NOT FOR OUR ENTERTAINMENT
The use or abuse of the previously living for the so-called purposes of "entertainment" constitutes the wholesale violation of undead rights. Add your name to learn more and get involved.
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ABOUT CURE AND FREQUENTLY ASKED QUESTIONS
Citizens for Undead Rights & Equality (CURE) is the largest Zombie rights organization in the world. Zombies are infected humans, and treatment is possible. We shine a light on the many areas the living dead face inhumane treatment, suffering and indignity; in laboratories, by local law enforcement and the military, and in the film and video gaming industries. This enslavement of sick is as inexcusable and inconscionable as enslaving and torturing victims of the flu. CURE works through public education, cruelty investigations, Zombie liberation, legislation, special events and protest campaigns. Whether you’re just curious or a complete skeptic, you can use these answers to help clarify your understanding of the Zombie Rights movement.
“What do you mean by ‘Zombie rights’?”
People who support Zombie rights believe that the living dead share our planet and are not ours to be used for entertainment or experimentation, regardless of their level of decomposition or state of decay – just as living humans are granted right regardless of their intelligence or personal likeability.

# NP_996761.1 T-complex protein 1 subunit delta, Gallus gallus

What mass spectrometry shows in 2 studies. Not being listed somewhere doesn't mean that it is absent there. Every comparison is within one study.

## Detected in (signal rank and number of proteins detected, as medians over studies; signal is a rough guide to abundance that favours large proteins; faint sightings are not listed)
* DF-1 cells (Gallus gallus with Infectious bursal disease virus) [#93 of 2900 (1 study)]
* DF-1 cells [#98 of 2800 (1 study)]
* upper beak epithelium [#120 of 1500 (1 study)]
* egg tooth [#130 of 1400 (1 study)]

“If hurting Zombies is wrong, wouldn’t it be illegal?”
Legality is no guarantee of morality. Who does and who doesn’t have legal rights is determined merely by the opinions of today’s legislators. The law changes as public opinion or political motivations change, but ethics are not as arbitrary. Child labor, human slavery, and the oppression of women were all legal in the U.S. at one time, but that does not mean that they were ever ethical.
“Zombies are not as intelligent or as advanced as humans, so why can’t we use them?”
Possessing superior intelligence does not entitle one human to abuse another human, so why should it entitle humans to abuse nonhumans? There are animals who are unquestionably more intelligent, creative, aware, communicative, and able to use language than some humans, as is the case when a chimpanzee is compared to a human infant or a person with a severe developmental disability. Should the more intelligent animals have rights and the less intelligent humans be denied rights?
“What rights should Zombies have?”
Zombies should have the right to equal consideration of their interests. For instance, a living human has an interest in not having pain inflicted on them unnecessarily, so we’re obliged to respect that rights. Zombies don’t always have the same rights as humans because their interests are not always the same as ours, and because of their inability to articulate their needs.
“Zombies don’t always respect our rights, so why should we apply our ideas of morality to them?”
A Zombie’s inability to understand and adhere to our rules is as irrelevant as a child’s or as that of a person with a severe developmental disability. Zombies are not always able to choose to change their behaviors, but adult human beings have the intelligence and ability to choose between behaviors that hurt others and behaviors that do not hurt others. When given the choice, it makes sense to choose compassion.
“Don’t Zombie Rights groups commit ‘terrorist acts’?”
The Zombie rights movement is non-violent. One of the central beliefs shared by most Zombie rights activists is the universal right to exist without persecution. CURE believes in the use of non-violent civil disobedience and does not condone the use of force during protest.
“How can you justify spending your time helping Zombies when there are so many people who need help?”
Zombies are people too.